January 29, 2010

Caitlyn and I ate our last honeycrisp apple yesterday. I'd bought 18 pounds of them from Jim and Carmela at the end of our local farmers' market season. The apples stayed in the refrigerator, in their box on the bottom shelf (crowding the beer, which somehow Wednesday seems to have forgiven me for) since purchase in mid October. I think we ate most of them as-is, not using them for pies or crisps, just slicing and enjoying them.

Our last apples were starting to get a little wrinkly. I'm not sure if that's the result of four months in the fridge or if four months is about the "shelf life" of the honeycrisp variety. But they were still wonderful, sliced up and eaten for lunches before school.

I believe the apples are the first thing, of all the produce I put up, we've finished. So far, so good.

January 26, 2010

I think words are superfluous sometimes.

Caitlyn in pink

Don't you?

January 25, 2010

I have great hopes for this stuff: Fast2Fuse, a heavyweight, double-sided fusible interfacing. I picked some up with a book of no-sew crafts for kids for Caitlyn for Christmas. The goal is a fabric craft she can do all by herself (while I'm using the sewing machine, for instance). The book comes with tons of templates to copy, cut out, and trace. Use the iron to fuse the fabric to the interfacing and make hats, bags, toys, games, mobiles, cards, boxes. Get out your glue and your sequins and embellish to your hearts' content.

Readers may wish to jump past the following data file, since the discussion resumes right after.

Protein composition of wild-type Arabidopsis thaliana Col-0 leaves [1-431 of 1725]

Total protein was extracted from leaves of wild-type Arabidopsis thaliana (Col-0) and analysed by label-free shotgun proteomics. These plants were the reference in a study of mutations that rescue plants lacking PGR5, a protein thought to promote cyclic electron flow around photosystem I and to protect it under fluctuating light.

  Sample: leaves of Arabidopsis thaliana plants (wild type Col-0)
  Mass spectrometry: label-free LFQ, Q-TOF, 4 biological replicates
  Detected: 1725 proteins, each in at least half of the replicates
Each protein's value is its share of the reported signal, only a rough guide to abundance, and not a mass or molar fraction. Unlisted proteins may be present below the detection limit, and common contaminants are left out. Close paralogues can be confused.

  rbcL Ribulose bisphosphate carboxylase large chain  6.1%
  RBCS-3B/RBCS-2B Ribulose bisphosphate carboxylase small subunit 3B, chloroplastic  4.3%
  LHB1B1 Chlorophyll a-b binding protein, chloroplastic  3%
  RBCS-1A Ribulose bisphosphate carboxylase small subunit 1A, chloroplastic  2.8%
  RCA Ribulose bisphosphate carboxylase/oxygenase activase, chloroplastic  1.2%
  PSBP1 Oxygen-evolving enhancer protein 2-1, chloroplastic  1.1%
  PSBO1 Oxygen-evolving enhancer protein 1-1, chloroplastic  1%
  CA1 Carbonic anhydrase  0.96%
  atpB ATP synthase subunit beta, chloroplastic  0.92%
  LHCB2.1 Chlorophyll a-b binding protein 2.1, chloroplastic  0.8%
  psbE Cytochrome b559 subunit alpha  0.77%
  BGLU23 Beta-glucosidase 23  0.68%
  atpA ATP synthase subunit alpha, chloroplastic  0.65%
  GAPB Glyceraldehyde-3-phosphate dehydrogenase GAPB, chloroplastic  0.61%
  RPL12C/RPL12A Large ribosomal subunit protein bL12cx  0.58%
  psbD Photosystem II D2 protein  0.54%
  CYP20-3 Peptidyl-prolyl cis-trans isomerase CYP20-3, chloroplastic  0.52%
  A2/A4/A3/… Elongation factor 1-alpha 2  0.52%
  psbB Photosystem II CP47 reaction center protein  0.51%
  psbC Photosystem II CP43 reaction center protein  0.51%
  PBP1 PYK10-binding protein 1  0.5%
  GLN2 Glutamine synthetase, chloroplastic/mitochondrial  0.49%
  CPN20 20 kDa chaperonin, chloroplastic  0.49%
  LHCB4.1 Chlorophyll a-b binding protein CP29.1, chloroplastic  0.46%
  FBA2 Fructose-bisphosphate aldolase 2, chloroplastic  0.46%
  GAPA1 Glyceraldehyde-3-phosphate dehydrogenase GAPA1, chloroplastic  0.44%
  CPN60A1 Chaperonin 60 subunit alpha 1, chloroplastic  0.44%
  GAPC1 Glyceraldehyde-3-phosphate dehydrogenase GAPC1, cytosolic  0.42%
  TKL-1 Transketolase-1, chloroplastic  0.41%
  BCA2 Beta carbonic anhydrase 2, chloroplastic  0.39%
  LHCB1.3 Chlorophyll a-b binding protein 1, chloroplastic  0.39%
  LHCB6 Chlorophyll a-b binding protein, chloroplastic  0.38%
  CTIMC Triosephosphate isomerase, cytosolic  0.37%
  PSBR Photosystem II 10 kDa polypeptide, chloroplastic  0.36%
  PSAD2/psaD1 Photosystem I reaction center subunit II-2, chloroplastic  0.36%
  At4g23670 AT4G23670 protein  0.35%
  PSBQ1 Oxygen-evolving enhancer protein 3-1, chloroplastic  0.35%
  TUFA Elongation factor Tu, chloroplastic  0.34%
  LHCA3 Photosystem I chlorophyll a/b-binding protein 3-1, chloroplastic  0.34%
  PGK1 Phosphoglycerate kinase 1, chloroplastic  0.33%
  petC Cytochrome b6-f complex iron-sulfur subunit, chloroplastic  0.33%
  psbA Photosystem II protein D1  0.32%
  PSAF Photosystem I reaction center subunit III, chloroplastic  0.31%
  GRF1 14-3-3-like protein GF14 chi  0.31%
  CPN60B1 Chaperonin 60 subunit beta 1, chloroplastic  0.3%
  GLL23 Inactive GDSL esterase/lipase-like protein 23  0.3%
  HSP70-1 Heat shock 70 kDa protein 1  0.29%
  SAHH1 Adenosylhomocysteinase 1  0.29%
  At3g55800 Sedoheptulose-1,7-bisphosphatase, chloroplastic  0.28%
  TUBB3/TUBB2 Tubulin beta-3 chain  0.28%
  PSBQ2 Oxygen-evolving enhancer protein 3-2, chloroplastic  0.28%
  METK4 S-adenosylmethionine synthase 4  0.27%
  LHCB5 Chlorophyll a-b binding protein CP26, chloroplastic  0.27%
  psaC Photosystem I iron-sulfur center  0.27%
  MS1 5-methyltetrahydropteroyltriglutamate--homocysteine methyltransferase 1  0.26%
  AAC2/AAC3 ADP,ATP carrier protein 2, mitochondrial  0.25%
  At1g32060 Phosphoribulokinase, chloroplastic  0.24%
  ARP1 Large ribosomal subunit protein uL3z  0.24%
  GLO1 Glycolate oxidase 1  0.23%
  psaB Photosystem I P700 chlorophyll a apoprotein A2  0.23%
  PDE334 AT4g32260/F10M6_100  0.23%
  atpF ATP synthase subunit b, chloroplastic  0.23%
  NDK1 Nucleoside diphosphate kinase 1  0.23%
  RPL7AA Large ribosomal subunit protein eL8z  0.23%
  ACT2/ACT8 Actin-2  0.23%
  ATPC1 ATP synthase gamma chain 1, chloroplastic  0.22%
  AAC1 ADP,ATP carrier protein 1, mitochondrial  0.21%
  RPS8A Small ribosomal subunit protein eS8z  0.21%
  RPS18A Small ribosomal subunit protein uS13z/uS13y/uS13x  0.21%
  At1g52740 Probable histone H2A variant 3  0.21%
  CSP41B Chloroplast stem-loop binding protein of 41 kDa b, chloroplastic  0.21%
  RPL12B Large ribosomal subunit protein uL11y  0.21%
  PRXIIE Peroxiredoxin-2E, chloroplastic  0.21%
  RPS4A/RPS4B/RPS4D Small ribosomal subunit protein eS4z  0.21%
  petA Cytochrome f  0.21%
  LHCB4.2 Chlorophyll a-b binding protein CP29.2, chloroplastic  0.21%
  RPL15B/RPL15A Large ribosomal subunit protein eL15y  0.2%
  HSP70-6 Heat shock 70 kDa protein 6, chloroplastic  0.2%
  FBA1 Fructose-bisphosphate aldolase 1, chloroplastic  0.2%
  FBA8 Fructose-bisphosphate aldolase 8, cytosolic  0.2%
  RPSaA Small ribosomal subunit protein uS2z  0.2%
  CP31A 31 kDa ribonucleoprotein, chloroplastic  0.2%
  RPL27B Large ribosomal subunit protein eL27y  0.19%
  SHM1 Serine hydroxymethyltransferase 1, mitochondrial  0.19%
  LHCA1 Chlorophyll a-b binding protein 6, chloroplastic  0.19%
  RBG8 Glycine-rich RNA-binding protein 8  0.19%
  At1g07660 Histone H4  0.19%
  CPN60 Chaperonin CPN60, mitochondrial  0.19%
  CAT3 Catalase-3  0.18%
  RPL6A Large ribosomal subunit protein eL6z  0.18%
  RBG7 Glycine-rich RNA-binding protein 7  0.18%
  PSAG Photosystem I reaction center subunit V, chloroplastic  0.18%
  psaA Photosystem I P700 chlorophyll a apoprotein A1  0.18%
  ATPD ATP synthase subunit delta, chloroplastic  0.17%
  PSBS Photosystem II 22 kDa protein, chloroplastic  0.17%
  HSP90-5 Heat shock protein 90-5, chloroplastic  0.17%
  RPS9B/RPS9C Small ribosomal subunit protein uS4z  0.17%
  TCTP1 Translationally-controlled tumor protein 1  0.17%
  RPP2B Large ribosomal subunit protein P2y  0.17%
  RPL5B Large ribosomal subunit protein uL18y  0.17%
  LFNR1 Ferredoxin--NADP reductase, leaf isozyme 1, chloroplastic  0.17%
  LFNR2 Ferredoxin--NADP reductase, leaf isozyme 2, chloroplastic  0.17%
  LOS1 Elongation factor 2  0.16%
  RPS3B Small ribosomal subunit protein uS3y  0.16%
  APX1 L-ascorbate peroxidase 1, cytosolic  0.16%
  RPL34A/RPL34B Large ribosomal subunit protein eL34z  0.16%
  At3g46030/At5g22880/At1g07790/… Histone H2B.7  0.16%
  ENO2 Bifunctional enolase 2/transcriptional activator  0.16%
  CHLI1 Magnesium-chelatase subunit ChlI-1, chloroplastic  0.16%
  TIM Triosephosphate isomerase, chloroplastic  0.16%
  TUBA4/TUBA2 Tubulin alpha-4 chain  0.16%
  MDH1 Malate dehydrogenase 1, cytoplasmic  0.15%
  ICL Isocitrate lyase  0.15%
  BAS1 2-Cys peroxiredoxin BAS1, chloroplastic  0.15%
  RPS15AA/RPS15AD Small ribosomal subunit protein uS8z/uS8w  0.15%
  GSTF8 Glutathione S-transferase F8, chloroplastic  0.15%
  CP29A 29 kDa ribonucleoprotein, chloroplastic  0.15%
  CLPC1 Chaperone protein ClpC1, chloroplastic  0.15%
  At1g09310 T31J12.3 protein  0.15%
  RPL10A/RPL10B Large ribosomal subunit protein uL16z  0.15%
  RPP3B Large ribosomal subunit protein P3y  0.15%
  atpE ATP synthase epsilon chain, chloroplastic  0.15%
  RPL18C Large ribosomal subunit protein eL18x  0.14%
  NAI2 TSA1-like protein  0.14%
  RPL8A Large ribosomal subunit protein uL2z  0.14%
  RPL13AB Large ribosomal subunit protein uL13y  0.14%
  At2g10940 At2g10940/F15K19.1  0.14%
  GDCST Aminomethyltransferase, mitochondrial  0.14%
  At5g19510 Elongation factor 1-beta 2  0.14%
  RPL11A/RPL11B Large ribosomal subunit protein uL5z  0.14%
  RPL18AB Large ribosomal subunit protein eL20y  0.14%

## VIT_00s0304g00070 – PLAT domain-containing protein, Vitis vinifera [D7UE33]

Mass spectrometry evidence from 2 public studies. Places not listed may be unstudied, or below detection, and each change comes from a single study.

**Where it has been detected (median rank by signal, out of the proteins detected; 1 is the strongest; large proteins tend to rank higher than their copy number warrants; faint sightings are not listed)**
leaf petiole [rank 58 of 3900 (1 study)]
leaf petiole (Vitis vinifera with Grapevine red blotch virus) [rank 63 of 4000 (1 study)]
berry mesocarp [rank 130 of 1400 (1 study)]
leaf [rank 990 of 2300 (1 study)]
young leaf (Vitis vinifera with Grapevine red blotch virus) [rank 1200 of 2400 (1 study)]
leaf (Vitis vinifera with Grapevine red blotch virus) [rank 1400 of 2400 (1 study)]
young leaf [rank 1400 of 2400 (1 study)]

A family member had a birthday this weekend, so Caitlyn and I made a card with some of the Fast2Fuse.

card front

card inside

I think the card came out well. And I think we have a successful proof of concept. Time to turn Caitlyn loose with the stuff and see what happens.

January 24, 2010

While in the kitchen this afternoon to make dinner rolls and a batch of muffins, I discovered that the carrots were no longer happy with their storage method. Lacking a root cellar, I had scrubbed the carrots, popped them into bags and put them in the drawer in the bottom of the refrigerator. The previous batch of carrots hadn't objected to this treatment, beyond sprouting little roots and trying desperately to grow new tops. This new batch was rotting. My guess is that I had not closed the bag tightly the first time, allowing the carrots to "breathe"; these newer carrots' bag was twisted closed and tucked under.

Fortunately, I noticed this before I lost all the carrots. So, much like last year's Adventure with Saved Onions (wherein I put several pounds of onions into airtight containers only to discover that onions don't like this (a vegetable trend, perhaps?) and then spent an afternoon removing the molded parts and dicing the inner parts for a session in the dehydrator), this afternoon was spent on Project Save the Carrots. I threw the gross ones in the yard waste, scrubbed the rest, removed tops and tails and tiny rootlets, and then cooked them all.